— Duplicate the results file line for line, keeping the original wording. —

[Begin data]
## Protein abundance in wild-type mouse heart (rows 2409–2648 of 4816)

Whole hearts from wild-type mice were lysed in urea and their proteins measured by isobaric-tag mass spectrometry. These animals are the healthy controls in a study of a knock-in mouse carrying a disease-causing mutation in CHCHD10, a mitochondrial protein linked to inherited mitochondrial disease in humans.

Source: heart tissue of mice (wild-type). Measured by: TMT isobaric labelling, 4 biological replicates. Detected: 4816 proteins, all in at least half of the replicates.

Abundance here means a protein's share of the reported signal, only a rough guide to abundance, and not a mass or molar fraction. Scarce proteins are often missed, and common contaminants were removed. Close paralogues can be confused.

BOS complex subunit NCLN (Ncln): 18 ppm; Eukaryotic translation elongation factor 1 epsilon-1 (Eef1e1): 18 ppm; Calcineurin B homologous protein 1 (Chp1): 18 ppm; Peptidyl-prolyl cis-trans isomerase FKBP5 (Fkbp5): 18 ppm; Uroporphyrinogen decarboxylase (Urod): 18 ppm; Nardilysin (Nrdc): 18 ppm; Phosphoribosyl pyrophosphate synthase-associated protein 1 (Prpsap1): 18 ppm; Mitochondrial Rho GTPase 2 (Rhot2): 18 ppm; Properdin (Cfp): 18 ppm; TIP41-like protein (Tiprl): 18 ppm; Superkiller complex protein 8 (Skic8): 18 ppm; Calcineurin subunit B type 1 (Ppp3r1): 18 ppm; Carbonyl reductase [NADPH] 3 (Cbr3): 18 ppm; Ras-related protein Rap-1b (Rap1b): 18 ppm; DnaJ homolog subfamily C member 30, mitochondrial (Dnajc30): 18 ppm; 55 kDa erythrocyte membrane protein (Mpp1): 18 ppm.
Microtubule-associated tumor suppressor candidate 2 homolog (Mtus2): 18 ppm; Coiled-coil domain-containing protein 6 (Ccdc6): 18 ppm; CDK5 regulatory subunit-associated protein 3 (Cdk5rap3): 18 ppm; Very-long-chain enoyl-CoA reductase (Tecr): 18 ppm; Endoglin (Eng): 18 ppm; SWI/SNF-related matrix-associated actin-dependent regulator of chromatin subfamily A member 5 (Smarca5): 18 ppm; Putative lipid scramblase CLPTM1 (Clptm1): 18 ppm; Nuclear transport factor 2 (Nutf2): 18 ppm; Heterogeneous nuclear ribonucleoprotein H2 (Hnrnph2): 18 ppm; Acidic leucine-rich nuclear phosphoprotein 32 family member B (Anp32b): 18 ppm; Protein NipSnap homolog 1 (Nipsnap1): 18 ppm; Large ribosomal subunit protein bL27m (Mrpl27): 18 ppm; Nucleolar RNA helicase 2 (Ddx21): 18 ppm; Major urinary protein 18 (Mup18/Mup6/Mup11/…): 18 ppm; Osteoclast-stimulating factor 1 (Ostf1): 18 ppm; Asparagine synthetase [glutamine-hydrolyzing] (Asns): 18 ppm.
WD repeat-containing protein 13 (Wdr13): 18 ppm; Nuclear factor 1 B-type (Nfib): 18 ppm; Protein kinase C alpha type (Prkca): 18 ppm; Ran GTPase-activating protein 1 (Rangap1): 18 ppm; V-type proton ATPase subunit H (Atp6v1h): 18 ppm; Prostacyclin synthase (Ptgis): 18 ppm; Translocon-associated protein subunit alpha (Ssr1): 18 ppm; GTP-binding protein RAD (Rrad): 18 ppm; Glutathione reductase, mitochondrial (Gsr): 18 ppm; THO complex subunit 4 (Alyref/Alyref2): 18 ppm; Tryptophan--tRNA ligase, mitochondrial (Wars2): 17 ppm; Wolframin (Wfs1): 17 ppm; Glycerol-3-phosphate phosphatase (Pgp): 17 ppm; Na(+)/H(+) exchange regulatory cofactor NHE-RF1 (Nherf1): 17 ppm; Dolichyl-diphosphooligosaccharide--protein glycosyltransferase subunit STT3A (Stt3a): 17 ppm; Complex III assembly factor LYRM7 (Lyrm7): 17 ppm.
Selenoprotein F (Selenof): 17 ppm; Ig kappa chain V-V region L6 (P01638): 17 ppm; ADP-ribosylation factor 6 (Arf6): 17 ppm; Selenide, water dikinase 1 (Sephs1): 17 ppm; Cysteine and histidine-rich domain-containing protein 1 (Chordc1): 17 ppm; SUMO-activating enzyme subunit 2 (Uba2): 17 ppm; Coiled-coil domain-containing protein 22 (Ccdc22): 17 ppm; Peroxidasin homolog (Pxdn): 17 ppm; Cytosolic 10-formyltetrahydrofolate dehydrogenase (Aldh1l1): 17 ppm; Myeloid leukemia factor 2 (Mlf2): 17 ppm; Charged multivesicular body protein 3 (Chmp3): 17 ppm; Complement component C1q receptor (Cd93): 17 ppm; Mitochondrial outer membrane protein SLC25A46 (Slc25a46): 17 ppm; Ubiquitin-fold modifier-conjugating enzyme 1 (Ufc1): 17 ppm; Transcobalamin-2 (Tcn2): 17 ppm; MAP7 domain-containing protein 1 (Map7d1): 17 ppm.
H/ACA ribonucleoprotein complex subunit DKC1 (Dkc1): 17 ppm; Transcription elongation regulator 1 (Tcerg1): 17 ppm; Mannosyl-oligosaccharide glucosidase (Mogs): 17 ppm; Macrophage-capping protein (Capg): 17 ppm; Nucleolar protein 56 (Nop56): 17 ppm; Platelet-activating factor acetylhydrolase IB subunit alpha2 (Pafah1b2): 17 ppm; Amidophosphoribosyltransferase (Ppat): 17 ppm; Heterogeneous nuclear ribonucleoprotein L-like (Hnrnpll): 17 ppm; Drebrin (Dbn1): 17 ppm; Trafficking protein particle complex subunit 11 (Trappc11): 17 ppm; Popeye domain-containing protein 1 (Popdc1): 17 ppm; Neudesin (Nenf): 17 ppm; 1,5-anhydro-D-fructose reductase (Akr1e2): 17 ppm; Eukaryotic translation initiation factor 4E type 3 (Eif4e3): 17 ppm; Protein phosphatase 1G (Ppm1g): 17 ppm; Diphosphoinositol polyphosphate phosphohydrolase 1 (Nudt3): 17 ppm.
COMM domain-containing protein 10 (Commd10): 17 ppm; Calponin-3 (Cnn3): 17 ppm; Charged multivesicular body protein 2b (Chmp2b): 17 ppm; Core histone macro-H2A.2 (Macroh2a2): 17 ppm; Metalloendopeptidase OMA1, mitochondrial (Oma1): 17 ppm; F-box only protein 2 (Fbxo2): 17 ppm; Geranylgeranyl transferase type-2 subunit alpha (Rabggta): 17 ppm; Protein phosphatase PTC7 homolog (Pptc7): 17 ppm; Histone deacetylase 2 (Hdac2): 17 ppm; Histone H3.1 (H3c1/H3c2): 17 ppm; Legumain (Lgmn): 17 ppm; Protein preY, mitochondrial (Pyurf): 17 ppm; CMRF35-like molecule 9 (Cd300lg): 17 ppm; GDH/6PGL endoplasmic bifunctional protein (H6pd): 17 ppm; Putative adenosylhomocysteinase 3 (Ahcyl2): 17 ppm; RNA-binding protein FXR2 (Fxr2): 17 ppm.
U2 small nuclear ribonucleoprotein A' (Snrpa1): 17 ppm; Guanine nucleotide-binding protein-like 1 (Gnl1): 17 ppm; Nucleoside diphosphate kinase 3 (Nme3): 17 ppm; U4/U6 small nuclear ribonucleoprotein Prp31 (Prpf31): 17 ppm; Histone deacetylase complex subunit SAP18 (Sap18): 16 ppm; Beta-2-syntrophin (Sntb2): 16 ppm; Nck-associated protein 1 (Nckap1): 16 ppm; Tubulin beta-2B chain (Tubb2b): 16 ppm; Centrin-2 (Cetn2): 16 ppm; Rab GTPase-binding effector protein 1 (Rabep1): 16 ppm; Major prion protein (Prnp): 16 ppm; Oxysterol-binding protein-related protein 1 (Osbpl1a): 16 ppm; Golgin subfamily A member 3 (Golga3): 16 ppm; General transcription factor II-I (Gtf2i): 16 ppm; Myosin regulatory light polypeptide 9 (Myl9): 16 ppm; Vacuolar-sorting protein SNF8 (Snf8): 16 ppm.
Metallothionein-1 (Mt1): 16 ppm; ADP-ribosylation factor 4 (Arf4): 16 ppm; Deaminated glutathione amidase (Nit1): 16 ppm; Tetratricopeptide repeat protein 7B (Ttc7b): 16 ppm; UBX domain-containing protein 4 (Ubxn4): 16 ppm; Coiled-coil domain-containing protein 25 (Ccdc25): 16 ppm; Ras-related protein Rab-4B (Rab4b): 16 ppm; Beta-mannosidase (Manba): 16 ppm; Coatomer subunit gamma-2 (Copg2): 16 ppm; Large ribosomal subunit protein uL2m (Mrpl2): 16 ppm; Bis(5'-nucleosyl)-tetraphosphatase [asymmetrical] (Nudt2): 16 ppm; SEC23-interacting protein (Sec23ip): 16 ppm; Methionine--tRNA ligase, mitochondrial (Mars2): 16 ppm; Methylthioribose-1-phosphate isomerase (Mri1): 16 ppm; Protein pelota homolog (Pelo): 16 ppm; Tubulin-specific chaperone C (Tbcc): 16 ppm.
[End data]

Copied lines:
## Protein abundance in wild-type mouse heart (rows 2409–2648 of 4816)

Whole hearts from wild-type mice were lysed in urea and their proteins measured by isobaric-tag mass spectrometry. These animals are the healthy controls in a study of a knock-in mouse carrying a disease-causing mutation in CHCHD10, a mitochondrial protein linked to inherited mitochondrial disease in humans.

Source: heart tissue of mice (wild-type). Measured by: TMT isobaric labelling, 4 biological replicates. Detected: 4816 proteins, all in at least half of the replicates.

Abundance here means a protein's share of the reported signal, only a rough guide to abundance, and not a mass or molar fraction. Scarce proteins are often missed, and common contaminants were removed. Close paralogues can be confused.

BOS complex subunit NCLN (Ncln): 18 ppm; Eukaryotic translation elongation factor 1 epsilon-1 (Eef1e1): 18 ppm; Calcineurin B homologous protein 1 (Chp1): 18 ppm; Peptidyl-prolyl cis-trans isomerase FKBP5 (Fkbp5): 18 ppm; Uroporphyrinogen decarboxylase (Urod): 18 ppm; Nardilysin (Nrdc): 18 ppm; Phosphoribosyl pyrophosphate synthase-associated protein 1 (Prpsap1): 18 ppm; Mitochondrial Rho GTPase 2 (Rhot2): 18 ppm; Properdin (Cfp): 18 ppm; TIP41-like protein (Tiprl): 18 ppm; Superkiller complex protein 8 (Skic8): 18 ppm; Calcineurin subunit B type 1 (Ppp3r1): 18 ppm; Carbonyl reductase [NADPH] 3 (Cbr3): 18 ppm; Ras-related protein Rap-1b (Rap1b): 18 ppm; DnaJ homolog subfamily C member 30, mitochondrial (Dnajc30): 18 ppm; 55 kDa erythrocyte membrane protein (Mpp1): 18 ppm.
Microtubule-associated tumor suppressor candidate 2 homolog (Mtus2): 18 ppm; Coiled-coil domain-containing protein 6 (Ccdc6): 18 ppm; CDK5 regulatory subunit-associated protein 3 (Cdk5rap3): 18 ppm; Very-long-chain enoyl-CoA reductase (Tecr): 18 ppm; Endoglin (Eng): 18 ppm; SWI/SNF-related matrix-associated actin-dependent regulator of chromatin subfamily A member 5 (Smarca5): 18 ppm; Putative lipid scramblase CLPTM1 (Clptm1): 18 ppm; Nuclear transport factor 2 (Nutf2): 18 ppm; Heterogeneous nuclear ribonucleoprotein H2 (Hnrnph2): 18 ppm; Acidic leucine-rich nuclear phosphoprotein 32 family member B (Anp32b): 18 ppm; Protein NipSnap homolog 1 (Nipsnap1): 18 ppm; Large ribosomal subunit protein bL27m (Mrpl27): 18 ppm; Nucleolar RNA helicase 2 (Ddx21): 18 ppm; Major urinary protein 18 (Mup18/Mup6/Mup11/…): 18 ppm; Osteoclast-stimulating factor 1 (Ostf1): 18 ppm; Asparagine synthetase [glutamine-hydrolyzing] (Asns): 18 ppm.
WD repeat-containing protein 13 (Wdr13): 18 ppm; Nuclear factor 1 B-type (Nfib): 18 ppm; Protein kinase C alpha type (Prkca): 18 ppm; Ran GTPase-activating protein 1 (Rangap1): 18 ppm; V-type proton ATPase subunit H (Atp6v1h): 18 ppm; Prostacyclin synthase (Ptgis): 18 ppm; Translocon-associated protein subunit alpha (Ssr1): 18 ppm; GTP-binding protein RAD (Rrad): 18 ppm; Glutathione reductase, mitochondrial (Gsr): 18 ppm; THO complex subunit 4 (Alyref/Alyref2): 18 ppm; Tryptophan--tRNA ligase, mitochondrial (Wars2): 17 ppm; Wolframin (Wfs1): 17 ppm; Glycerol-3-phosphate phosphatase (Pgp): 17 ppm; Na(+)/H(+) exchange regulatory cofactor NHE-RF1 (Nherf1): 17 ppm; Dolichyl-diphosphooligosaccharide--protein glycosyltransferase subunit STT3A (Stt3a): 17 ppm; Complex III assembly factor LYRM7 (Lyrm7): 17 ppm.
Selenoprotein F (Selenof): 17 ppm; Ig kappa chain V-V region L6 (P01638): 17 ppm; ADP-ribosylation factor 6 (Arf6): 17 ppm; Selenide, water dikinase 1 (Sephs1): 17 ppm; Cysteine and histidine-rich domain-containing protein 1 (Chordc1): 17 ppm; SUMO-activating enzyme subunit 2 (Uba2): 17 ppm; Coiled-coil domain-containing protein 22 (Ccdc22): 17 ppm; Peroxidasin homolog (Pxdn): 17 ppm; Cytosolic 10-formyltetrahydrofolate dehydrogenase (Aldh1l1): 17 ppm; Myeloid leukemia factor 2 (Mlf2): 17 ppm; Charged multivesicular body protein 3 (Chmp3): 17 ppm; Complement component C1q receptor (Cd93): 17 ppm; Mitochondrial outer membrane protein SLC25A46 (Slc25a46): 17 ppm; Ubiquitin-fold modifier-conjugating enzyme 1 (Ufc1): 17 ppm; Transcobalamin-2 (Tcn2): 17 ppm; MAP7 domain-containing protein 1 (Map7d1): 17 ppm.
H/ACA ribonucleoprotein complex subunit DKC1 (Dkc1): 17 ppm; Transcription elongation regulator 1 (Tcerg1): 17 ppm; Mannosyl-oligosaccharide glucosidase (Mogs): 17 ppm; Macrophage-capping protein (Capg): 17 ppm; Nucleolar protein 56 (Nop56): 17 ppm; Platelet-activating factor acetylhydrolase IB subunit alpha2 (Pafah1b2): 17 ppm; Amidophosphoribosyltransferase (Ppat): 17 ppm; Heterogeneous nuclear ribonucleoprotein L-like (Hnrnpll): 17 ppm; Drebrin (Dbn1): 17 ppm; Trafficking protein particle complex subunit 11 (Trappc11): 17 ppm; Popeye domain-containing protein 1 (Popdc1): 17 ppm; Neudesin (Nenf): 17 ppm; 1,5-anhydro-D-fructose reductase (Akr1e2): 17 ppm; Eukaryotic translation initiation factor 4E type 3 (Eif4e3): 17 ppm; Protein phosphatase 1G (Ppm1g): 17 ppm; Diphosphoinositol polyphosphate phosphohydrolase 1 (Nudt3): 17 ppm.
COMM domain-containing protein 10 (Commd10): 17 ppm; Calponin-3 (Cnn3): 17 ppm; Charged multivesicular body protein 2b (Chmp2b): 17 ppm; Core histone macro-H2A.2 (Macroh2a2): 17 ppm; Metalloendopeptidase OMA1, mitochondrial (Oma1): 17 ppm; F-box only protein 2 (Fbxo2): 17 ppm; Geranylgeranyl transferase type-2 subunit alpha (Rabggta): 17 ppm; Protein phosphatase PTC7 homolog (Pptc7): 17 ppm; Histone deacetylase 2 (Hdac2): 17 ppm; Histone H3.1 (H3c1/H3c2): 17 ppm; Legumain (Lgmn): 17 ppm; Protein preY, mitochondrial (Pyurf): 17 ppm; CMRF35-like molecule 9 (Cd300lg): 17 ppm; GDH/6PGL endoplasmic bifunctional protein (H6pd): 17 ppm; Putative adenosylhomocysteinase 3 (Ahcyl2): 17 ppm; RNA-binding protein FXR2 (Fxr2): 17 ppm.
U2 small nuclear ribonucleoprotein A' (Snrpa1): 17 ppm; Guanine nucleotide-binding protein-like 1 (Gnl1): 17 ppm; Nucleoside diphosphate kinase 3 (Nme3): 17 ppm; U4/U6 small nuclear ribonucleoprotein Prp31 (Prpf31): 17 ppm; Histone deacetylase complex subunit SAP18 (Sap18): 16 ppm; Beta-2-syntrophin (Sntb2): 16 ppm; Nck-associated protein 1 (Nckap1): 16 ppm; Tubulin beta-2B chain (Tubb2b): 16 ppm; Centrin-2 (Cetn2): 16 ppm; Rab GTPase-binding effector protein 1 (Rabep1): 16 ppm; Major prion protein (Prnp): 16 ppm; Oxysterol-binding protein-related protein 1 (Osbpl1a): 16 ppm; Golgin subfamily A member 3 (Golga3): 16 ppm; General transcription factor II-I (Gtf2i): 16 ppm; Myosin regulatory light polypeptide 9 (Myl9): 16 ppm; Vacuolar-sorting protein SNF8 (Snf8): 16 ppm.
Metallothionein-1 (Mt1): 16 ppm; ADP-ribosylation factor 4 (Arf4): 16 ppm; Deaminated glutathione amidase (Nit1): 16 ppm; Tetratricopeptide repeat protein 7B (Ttc7b): 16 ppm; UBX domain-containing protein 4 (Ubxn4): 16 ppm; Coiled-coil domain-containing protein 25 (Ccdc25): 16 ppm; Ras-related protein Rab-4B (Rab4b): 16 ppm; Beta-mannosidase (Manba): 16 ppm; Coatomer subunit gamma-2 (Copg2): 16 ppm; Large ribosomal subunit protein uL2m (Mrpl2): 16 ppm; Bis(5'-nucleosyl)-tetraphosphatase [asymmetrical] (Nudt2): 16 ppm; SEC23-interacting protein (Sec23ip): 16 ppm; Methionine--tRNA ligase, mitochondrial (Mars2): 16 ppm; Methylthioribose-1-phosphate isomerase (Mri1): 16 ppm; Protein pelota homolog (Pelo): 16 ppm; Tubulin-specific chaperone C (Tbcc): 16 ppm.